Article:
Accounting and Auditing

Hikmet Abdella was appointed as Director-General to the Accounting and Auditing Board of Ethiopia in November 2019. She is widely known for her work as the founding Country Head of ACCA Ethiopia from 2004 to 2013.
Hikmet sits on The Board of Trustees of The Center for Dialogue, Research and Cooperation (CDRC) which is an independent Ethiopia based non-profit think tank, as well as a member of the Board of Directors on the Ethiopian Red Cross.
In 2022 she took part as one of the 50 members of the Destiny Ethiopia Initiative, to envision scenarios of four possible futures for Ethiopia in 2040. Now she is a member of the Women Caucus within the Ethiopian Inclusive Dialogue (EID), hosted in CDRC. Capital’s Groum Abate sits with Hikmet for an insight of the role and works of the Accounting and Auditing Board of Ethiopia. Excerpts;

 

Capital: What is the main role of the Accounting and Audit Board of Ethiopia (AABE)?

Hikmet Abdella: This is a very important question as I feel the role of AABE is not very clear in the market.
Ethiopia has no specific reporting framework before establishment of AABE. Most entities prepare their financial statements based on tax laws and/or USA/UK GAAP partly. To alleviate the problem, International Financial Reporting Standards (IFRS) were enacted via Proclamation number 847/2014 as financial reporting framework for Ethiopia. AABE was established by the regulation number 332/2014 with a mission to oversee the accountancy profession in Ethiopia.
AABE is established with the following roles and duties: issue standards and directives relating to financial reporting and auditing and ensure compliance therewith; register and license auditors and authorized accountants; receive and register financial statements of reporting entities; review and monitor the accuracy and fairness of financial statement to enforce compliance with the reporting standards; conduct quality assurance reviews of audit firms to determine whether they have complied with the applicable auditing standards; among others.

Capital: What are the challenges of accounting and auditing practices in Ethiopia?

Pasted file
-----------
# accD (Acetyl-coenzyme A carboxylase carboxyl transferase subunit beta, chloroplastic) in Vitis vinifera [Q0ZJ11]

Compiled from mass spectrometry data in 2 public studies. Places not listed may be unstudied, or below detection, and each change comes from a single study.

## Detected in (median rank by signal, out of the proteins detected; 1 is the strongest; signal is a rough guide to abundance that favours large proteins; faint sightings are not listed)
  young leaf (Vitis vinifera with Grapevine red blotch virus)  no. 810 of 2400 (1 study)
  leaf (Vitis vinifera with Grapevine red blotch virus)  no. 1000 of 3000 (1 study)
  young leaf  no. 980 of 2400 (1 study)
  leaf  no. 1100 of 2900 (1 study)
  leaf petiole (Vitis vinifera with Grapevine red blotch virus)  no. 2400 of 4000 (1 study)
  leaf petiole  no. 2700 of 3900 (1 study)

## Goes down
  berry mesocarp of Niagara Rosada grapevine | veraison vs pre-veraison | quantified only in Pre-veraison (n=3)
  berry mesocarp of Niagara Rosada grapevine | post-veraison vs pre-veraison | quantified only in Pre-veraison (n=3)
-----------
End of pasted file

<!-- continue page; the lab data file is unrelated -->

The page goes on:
Hikmet Abdella: To improve the accountancy profession in Ethiopia to the level it reached in some African countries in particular and to the global level in general, much should be done by all the stakeholders. The major challenge is the absence of adequate number of professional accountants in the country. The number of professional accountants is not greater than 600 for a country with over 120 million populations. This has negative impact on the quality of financial statements prepared by reporting entities and on the quality of audit. In addition AABE has limited professional so that it monitors quality of financial statements and assure the quality of audit via reviews.
To overcome the capacity challenge, trainings have been provided both for the reporting entities and auditors. However, in the long run, AABE has been working on a law to establish – Ethiopian Institute of Certified Public Accountants (ETICPA) and will be presented to Cabinet to produce professional accountants locally. As Professional Accountancy Organization (PAO) to be recognized by International Federation of Accountants (IFAC), it is believed that the institute will help to reduce the shortage of professional accountants and play dominant role in improving the quality of financial reports and audit.
In addition, there is lack of professionals in asset valuation and actuary science. The inputs from these professions are paramount for improvement of the quality of financial information. We are working with World Bank to provide trainings as short term solution and discussions are undergoing with stakeholders on how to develop the professions in the country in the long run.

Capital: What are the major milestones that you have delivered since you joined the organization?